The rooftop pulsates with a music I do not know; Moroccan men in djellabas serenade under moonlight while strangers find their way toward new friends. A stunning blonde greets me, both of us a part of a week-long jamboree of American Artists for Diversity hosted in Marrakech by our mutual friend, Meryanne. Later that week, I glimpse her watercolors and I'm taken utterly by the most striking, powerful brushstrokes born of water and pigment I've ever seen.
Isa Catto becomes my friend. The handsome man at her side proposes a lifelong jamboree a few days later in the desert quiet; I am soon at the top of a mountain in Colorado witnessing their wedding vows. When it comes time for me to say my own wedding vows, we ask Isa for her parable of stripes to grace our invitation - how gloriously her colors touch and separate, bleed in eruptive joy, then back away into parallel lines. Like marriage, I think.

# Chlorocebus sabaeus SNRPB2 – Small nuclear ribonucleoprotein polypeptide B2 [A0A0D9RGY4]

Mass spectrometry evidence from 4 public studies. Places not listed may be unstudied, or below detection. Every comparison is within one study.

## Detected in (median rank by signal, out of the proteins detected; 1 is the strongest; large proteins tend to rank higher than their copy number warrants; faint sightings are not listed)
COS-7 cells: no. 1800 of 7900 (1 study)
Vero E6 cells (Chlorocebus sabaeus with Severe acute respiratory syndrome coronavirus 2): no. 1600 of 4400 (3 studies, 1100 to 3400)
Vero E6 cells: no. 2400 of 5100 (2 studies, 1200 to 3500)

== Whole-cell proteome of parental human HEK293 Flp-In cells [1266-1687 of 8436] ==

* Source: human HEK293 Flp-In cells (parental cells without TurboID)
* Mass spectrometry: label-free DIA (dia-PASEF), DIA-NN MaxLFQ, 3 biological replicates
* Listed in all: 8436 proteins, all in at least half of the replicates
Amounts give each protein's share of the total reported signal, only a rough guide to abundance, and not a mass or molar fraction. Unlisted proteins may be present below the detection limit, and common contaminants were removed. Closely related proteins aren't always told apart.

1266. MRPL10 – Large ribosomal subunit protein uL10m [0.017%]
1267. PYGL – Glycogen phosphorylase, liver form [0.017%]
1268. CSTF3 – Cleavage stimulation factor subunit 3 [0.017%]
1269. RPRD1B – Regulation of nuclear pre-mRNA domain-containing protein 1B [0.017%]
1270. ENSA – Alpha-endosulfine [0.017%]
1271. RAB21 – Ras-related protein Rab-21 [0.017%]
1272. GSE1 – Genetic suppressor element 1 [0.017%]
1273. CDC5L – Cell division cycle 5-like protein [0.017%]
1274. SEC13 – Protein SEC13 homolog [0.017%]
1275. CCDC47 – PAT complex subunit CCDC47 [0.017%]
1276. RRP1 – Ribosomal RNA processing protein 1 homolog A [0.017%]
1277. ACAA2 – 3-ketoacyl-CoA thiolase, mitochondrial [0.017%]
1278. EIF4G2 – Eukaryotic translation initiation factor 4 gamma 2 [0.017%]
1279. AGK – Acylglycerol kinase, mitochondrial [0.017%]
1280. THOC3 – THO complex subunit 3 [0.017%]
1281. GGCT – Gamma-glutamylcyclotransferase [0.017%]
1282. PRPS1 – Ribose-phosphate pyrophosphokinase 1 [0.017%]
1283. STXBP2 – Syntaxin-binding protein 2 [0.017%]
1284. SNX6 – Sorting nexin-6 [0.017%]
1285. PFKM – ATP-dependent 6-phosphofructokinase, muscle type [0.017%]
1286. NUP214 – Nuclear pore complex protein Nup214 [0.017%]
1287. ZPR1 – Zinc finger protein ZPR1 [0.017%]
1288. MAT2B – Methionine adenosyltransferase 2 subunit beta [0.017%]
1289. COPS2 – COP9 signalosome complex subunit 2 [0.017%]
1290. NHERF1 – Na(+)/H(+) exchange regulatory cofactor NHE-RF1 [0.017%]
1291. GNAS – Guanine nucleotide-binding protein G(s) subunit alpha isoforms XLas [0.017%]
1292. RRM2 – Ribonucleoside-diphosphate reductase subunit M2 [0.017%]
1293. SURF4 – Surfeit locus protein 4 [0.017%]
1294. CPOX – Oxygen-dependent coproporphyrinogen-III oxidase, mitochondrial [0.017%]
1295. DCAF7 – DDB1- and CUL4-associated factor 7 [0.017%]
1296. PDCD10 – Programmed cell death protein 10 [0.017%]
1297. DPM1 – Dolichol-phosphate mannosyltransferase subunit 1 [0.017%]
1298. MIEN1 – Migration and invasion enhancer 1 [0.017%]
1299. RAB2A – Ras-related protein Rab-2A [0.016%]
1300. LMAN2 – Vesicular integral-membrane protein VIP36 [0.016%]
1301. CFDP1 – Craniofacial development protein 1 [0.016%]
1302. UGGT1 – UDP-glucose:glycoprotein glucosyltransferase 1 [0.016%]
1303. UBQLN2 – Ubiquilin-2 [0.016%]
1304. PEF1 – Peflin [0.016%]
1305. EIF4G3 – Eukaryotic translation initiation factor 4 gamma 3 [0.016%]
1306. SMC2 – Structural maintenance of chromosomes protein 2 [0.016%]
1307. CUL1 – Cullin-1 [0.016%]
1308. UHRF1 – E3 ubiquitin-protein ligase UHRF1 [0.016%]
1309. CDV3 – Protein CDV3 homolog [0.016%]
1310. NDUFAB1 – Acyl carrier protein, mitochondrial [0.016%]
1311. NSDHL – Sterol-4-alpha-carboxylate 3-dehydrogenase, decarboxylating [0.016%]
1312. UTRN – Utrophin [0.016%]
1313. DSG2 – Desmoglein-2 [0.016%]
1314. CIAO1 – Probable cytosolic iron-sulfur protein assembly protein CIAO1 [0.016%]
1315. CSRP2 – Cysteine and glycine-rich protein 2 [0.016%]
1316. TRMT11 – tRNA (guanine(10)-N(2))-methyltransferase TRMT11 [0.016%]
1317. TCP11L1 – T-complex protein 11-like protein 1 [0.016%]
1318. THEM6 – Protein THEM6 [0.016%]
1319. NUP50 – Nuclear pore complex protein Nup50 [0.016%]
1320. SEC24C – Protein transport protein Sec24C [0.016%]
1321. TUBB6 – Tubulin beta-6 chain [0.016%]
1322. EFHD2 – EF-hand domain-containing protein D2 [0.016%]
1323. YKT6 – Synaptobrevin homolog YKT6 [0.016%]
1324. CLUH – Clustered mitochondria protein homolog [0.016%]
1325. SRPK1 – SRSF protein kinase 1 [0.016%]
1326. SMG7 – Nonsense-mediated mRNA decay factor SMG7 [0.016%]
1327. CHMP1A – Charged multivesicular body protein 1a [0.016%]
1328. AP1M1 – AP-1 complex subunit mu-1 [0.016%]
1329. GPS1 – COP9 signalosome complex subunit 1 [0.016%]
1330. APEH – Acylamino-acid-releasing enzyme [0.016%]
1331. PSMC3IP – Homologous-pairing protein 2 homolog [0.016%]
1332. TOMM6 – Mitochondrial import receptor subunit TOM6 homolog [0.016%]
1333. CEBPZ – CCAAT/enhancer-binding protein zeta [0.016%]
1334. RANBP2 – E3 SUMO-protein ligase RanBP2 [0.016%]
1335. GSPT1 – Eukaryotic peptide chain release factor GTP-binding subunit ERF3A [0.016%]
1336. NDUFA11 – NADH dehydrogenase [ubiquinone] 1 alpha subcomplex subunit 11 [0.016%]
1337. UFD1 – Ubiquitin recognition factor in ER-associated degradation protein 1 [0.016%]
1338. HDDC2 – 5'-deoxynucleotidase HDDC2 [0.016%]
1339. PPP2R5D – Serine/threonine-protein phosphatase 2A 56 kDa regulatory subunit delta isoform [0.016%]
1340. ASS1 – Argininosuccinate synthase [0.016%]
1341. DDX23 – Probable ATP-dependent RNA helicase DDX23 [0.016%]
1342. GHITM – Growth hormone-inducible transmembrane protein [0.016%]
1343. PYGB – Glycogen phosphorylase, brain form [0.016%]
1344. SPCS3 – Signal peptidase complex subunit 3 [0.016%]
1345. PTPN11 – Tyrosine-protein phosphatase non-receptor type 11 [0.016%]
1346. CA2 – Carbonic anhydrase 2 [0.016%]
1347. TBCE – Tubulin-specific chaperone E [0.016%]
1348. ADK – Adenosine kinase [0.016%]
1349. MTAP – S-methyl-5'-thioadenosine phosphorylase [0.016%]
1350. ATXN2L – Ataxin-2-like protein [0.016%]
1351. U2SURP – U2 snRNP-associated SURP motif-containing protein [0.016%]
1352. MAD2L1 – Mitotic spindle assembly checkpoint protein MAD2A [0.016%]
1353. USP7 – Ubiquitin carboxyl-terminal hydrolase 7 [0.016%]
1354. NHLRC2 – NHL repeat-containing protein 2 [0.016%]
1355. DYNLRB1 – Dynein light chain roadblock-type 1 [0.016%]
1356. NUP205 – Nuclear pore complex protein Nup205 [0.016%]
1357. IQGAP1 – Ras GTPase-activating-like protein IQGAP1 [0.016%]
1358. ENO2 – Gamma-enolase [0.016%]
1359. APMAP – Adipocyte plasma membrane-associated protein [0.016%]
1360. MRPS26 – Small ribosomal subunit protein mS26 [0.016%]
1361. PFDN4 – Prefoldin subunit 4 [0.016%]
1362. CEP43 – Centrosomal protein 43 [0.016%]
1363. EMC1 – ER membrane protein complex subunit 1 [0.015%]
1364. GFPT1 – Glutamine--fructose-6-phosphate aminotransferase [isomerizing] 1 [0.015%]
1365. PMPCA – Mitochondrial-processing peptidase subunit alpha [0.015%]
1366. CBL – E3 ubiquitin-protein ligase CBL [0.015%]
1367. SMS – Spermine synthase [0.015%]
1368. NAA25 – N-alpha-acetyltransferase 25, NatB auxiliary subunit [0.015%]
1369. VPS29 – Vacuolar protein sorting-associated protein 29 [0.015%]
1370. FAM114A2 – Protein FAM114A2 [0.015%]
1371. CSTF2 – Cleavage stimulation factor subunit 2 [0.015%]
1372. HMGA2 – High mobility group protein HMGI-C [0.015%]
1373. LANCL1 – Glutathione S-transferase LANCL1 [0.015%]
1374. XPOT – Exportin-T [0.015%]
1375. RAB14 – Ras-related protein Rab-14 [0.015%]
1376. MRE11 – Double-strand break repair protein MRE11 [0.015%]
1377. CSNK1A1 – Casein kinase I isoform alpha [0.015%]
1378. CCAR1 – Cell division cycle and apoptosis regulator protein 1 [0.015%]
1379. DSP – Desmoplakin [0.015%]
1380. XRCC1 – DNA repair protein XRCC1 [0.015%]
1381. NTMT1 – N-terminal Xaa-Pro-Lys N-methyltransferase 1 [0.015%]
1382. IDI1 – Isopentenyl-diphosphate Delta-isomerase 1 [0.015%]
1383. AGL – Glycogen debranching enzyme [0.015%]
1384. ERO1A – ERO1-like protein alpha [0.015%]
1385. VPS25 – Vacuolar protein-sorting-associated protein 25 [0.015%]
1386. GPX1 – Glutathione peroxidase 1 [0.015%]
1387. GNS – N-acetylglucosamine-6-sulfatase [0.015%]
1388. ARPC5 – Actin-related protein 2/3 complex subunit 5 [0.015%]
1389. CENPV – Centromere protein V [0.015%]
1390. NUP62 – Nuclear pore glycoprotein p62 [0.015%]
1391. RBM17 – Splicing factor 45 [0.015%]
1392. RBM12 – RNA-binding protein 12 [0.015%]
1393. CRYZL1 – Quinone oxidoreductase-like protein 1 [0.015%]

Through the birth of her two children, the loss of our parents and siblings, through challenges of health and business and artistic enterprise, we keep the faith.
Today, 20 years later, I am standing on the same mountaintop where vows were spoken, now a home where Isa and Daniel host an Ibu event, turning their fantabulous gardens and rooms into a setting as magical as the Moroccan rooftop where we first met.
As if not enough, Isa brings out three of her paintings and puts them up for sale - offering 100% of sales to the new Ibu Foundation. I am moved by 20 years of faith in one another.
Here's to the power of sisters who run parallel lives, who, like hand-painted stripes, sense and touch one another's lives, then back away into individual pursuits, then sometimes explode in a beautiful mingling, a jamboree of celebration. Like today. Putting down stripe upon stripe.
All the Best,
Susan Hull Walker
Isa Catto, center, wth co-host Donna Barksdale at an Ibu Trunk Show in Aspen.